I try to do as much as I can by hand in the garden.
This is partially because I try to live as frugally as possible. But it’s also because I’m unwaveringly stubborn. Just ask my wife!
When we first started our market garden, I had grand delusions of farming 3 acres with only a tiller, a hoe and blind determination. Thinking about it now it just seems silly. But back then it felt almost revolutionary. As a contrary farmer, I wanted to buck the modern day reliance on heavy machinery and destructive farming practices. At the time, one man farming vegetables by hand sounded romantic.
It only took a few months for me to realize I needed more in my arsenal than just elbow grease and zealous idealism. Romanticism goes out the door real quick when the weeds are 8 feet high and your hoe not longer chops through the root.
Fast forward to today. I’m still frugal. I’m still determined to farm responsibly. I still seek garden minimalism (partly because I’m still poor). But I’m also realistic.
I don’t have the luxury of wasted time. I need to be efficient and productive in the garden, and so I seek tools that will help reduce redundant and unnecessary tasks and allow me to spend more time building soil and growing quality food.
These are the 6 tools I can’t live without. Each has their purpose, great or small, and each was well worth the investment made to add them to the farm.
Hoss Double Wheel Hoe
If you’ve never been introduced to Hoss Tools, allow me to do that now. I would highly recommend checking them out (go there now https://hosstools.com) Their tools are all made in the USA and are high quality.
The Hoss Double Wheel Hoe is a a weeder, a cultivator and can also be used to hill up potato rows or to make furrows. It’s a universal tool that saves time, energy and space because it can perform so many functions with just a few adjustments. And it’s a workhorse that can cut through some of the toughest weeds (think Canadian Thistle) in a diversity of soils.
I’ll be honest. I struggle with this one. Tilling has it’s place in the garden, but over-tilling will pulverize your soil structure and kill beneficial biology like worms. It will also bring dormant weed seeds to the surface. Every year we are working toward being completely no-till in our market garden, but we are not there yet.
We use our tiller to prep beds, tilling only the top 2-3 inches, incorporating compost and creating a suitable seedbed. We also use the tiller as a cultivator between beds to chop up weeds (again, only disturbing the top 2 inches of soil) and to incorporate cover crops (green manure) into the soil.
The model we use is the Husquavarna 17in Dual Rotating Rear Tined tiller: https://www.theisens.com/products/17-inch-208-cc-dual-rotating-rear-tine-tiller/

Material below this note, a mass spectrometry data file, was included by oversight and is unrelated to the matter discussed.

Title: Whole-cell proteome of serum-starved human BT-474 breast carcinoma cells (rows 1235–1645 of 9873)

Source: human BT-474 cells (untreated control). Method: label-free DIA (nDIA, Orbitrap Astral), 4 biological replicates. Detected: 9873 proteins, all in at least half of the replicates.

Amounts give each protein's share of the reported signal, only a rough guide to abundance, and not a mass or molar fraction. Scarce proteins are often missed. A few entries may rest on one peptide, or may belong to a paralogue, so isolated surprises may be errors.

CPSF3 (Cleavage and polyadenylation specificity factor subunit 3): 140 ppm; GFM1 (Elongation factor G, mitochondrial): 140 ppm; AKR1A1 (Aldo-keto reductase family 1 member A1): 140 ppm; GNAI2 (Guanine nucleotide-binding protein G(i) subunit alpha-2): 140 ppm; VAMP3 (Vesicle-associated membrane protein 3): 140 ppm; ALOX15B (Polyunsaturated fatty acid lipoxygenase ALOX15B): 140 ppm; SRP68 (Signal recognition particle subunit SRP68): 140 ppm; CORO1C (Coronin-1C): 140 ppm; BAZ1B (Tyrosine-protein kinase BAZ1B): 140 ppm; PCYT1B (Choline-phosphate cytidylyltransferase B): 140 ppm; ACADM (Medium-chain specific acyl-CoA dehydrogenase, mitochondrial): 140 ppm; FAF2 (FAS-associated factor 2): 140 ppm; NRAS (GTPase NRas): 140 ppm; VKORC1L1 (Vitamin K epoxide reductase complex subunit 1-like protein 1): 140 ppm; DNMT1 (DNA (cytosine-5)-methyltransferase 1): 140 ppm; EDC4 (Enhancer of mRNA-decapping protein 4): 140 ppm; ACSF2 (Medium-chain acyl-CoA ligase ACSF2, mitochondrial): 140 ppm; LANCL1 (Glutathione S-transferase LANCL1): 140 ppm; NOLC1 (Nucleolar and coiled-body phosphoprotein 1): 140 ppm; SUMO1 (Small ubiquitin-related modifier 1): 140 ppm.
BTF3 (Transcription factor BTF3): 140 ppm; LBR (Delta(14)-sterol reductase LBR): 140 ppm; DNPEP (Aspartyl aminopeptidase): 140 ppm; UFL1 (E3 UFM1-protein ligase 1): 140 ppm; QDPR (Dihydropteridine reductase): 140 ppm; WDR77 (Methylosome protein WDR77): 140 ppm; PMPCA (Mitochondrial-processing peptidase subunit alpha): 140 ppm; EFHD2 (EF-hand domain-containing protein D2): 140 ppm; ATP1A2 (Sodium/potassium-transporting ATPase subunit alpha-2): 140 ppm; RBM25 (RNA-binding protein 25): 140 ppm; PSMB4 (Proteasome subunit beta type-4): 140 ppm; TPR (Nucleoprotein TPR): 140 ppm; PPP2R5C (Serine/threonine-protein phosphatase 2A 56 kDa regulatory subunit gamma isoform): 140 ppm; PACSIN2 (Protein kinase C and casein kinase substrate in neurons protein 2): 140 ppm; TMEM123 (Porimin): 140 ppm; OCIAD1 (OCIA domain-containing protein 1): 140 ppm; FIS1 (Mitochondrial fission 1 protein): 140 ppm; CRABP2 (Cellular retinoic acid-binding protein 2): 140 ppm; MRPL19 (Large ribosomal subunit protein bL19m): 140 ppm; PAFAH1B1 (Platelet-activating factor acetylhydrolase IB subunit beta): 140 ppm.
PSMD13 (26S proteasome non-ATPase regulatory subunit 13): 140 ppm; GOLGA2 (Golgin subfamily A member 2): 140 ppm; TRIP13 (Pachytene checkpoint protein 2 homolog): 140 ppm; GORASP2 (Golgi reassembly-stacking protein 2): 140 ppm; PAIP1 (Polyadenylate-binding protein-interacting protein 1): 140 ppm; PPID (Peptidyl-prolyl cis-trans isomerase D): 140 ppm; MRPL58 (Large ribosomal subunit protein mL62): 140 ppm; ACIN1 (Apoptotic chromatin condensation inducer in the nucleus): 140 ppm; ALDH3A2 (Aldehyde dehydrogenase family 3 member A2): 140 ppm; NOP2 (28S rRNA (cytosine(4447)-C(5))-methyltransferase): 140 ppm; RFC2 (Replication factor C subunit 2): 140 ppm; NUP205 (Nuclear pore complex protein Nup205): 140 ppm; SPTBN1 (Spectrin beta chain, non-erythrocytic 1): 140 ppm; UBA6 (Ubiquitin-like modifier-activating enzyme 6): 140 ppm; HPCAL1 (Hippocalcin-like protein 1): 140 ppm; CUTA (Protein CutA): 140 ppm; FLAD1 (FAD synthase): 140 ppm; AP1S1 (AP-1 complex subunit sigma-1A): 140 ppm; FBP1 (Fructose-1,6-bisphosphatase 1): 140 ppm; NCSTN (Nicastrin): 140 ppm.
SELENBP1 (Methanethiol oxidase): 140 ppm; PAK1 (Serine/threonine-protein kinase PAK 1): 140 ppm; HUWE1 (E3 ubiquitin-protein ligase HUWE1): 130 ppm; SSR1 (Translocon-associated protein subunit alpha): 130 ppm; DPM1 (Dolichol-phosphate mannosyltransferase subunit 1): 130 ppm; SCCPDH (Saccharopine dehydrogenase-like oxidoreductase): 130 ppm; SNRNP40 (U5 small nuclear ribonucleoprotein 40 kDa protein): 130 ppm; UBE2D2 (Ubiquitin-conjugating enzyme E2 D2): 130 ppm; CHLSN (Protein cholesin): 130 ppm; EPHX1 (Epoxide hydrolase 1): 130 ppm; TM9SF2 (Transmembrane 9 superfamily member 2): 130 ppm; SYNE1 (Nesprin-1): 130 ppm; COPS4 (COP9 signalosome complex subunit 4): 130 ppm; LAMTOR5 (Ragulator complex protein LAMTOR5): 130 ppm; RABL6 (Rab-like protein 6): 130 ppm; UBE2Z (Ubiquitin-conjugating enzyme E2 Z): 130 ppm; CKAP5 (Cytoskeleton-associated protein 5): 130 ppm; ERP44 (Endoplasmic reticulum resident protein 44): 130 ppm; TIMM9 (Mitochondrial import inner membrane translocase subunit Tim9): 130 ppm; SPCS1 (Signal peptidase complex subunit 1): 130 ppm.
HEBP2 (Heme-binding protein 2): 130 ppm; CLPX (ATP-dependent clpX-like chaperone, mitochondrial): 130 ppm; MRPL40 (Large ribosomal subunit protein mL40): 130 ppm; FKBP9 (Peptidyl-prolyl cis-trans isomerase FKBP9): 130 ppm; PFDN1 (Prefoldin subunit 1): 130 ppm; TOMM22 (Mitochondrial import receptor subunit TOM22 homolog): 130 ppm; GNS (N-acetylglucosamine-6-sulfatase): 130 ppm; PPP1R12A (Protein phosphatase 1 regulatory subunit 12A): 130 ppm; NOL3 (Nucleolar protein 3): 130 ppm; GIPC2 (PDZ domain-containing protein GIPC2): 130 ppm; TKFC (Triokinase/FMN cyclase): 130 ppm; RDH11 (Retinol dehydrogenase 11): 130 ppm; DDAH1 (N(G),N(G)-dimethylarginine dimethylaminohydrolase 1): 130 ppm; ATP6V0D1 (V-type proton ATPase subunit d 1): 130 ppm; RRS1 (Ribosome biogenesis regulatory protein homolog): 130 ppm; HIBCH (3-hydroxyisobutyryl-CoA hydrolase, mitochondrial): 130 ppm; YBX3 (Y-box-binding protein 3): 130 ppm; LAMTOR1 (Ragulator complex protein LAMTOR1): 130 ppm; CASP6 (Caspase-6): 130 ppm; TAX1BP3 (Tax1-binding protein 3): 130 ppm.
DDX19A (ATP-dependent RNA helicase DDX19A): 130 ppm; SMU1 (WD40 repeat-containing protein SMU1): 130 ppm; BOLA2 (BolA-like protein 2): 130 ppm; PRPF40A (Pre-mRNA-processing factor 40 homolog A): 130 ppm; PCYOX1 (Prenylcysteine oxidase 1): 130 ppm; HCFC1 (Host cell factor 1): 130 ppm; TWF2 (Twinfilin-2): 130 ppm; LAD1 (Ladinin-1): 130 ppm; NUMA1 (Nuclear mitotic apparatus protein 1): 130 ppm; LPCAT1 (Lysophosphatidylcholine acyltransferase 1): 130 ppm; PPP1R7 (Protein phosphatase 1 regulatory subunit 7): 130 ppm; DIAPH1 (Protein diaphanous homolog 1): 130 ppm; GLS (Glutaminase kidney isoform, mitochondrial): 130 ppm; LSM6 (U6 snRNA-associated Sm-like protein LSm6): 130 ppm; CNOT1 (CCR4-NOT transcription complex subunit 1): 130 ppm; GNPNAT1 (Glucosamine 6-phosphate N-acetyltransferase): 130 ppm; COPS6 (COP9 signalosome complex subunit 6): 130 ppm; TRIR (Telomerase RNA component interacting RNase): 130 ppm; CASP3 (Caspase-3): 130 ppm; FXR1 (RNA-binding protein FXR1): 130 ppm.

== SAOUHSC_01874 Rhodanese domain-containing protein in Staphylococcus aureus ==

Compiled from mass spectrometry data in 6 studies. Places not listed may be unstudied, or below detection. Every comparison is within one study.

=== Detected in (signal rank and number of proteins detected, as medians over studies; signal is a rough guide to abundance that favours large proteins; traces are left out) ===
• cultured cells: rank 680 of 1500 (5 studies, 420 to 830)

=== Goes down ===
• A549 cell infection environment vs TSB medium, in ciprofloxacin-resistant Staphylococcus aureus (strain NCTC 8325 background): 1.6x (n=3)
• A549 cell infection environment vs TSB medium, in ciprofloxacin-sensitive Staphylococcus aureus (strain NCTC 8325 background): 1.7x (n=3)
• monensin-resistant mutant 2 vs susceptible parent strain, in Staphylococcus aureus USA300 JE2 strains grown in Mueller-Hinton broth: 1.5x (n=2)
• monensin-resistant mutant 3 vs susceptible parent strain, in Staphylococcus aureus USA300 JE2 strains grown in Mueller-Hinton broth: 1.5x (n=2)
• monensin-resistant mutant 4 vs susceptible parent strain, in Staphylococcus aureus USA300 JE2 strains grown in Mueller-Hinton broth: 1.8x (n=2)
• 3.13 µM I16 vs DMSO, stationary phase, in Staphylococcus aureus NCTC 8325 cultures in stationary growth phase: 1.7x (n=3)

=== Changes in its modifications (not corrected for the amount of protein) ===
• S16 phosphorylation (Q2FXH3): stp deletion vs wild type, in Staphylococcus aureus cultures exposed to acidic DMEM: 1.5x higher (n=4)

DR Field & Brush Mower
In our ongoing effort to be more efficient with our time, we made the decision last year to invest in our DR brush mower. And I have to say, it has been well worth the investment. I can cut down saplings up to 3 inches in diameter, brambles, sunflower stalks, cornstalks, tall grass and so on. This machine has saved me countless hours cleaning up the property. It’s easy to start, easy to operate and easy to maneuver, even in tight spaces.
There are several options to choose from, but we went with the Pro XL 30 with electric start: https://www.drpower.com/power-equipment/field-brush-mowers/
I went back and forth over whether to purchase a 4 wheel traditional tractor or the 2 wheel option from BCS that a lot of market gardeners use. The 2 wheel BCS option has a lot going for it, especially when it comes to the amount of different attachments it can take. But in the end, I decided my money would go a lot further with a 4 wheel tractor that I could use on the entire homestead.
I went with a JD 4052M with a loader (bucket and forks get used all the time), 6ft tiller and brush mower. This was by far the biggest investment made on the farm so far, but it was one made without regrets. Having a reliable tractor with the right tools has allowed me to be much more productive in managing our acreage.
For being such a simple tool, this one certainly goes the distance in our constant war against weeds. We own several and they are always in the market garden during season. Nothing that we have found so far can cut weeds below the soil surface (at the root) in and around plants like a stirrup hoe. You can spend a lot of money on some models, but ours aren’t fancy. Just sharp and practical.
Last on the list is our mechanical walk behind seeder. We use our Earthway seeders to plant everything from corn to radish. It’s not the most accurate seeder on the market, but it is economical and it does a good enough job for us. The trick is to use the right seed plate.
The Earthway Seeder can be found in several places, but we got our from Johnny’s Seeds https://www.johnnyseeds.com/tools-supplies/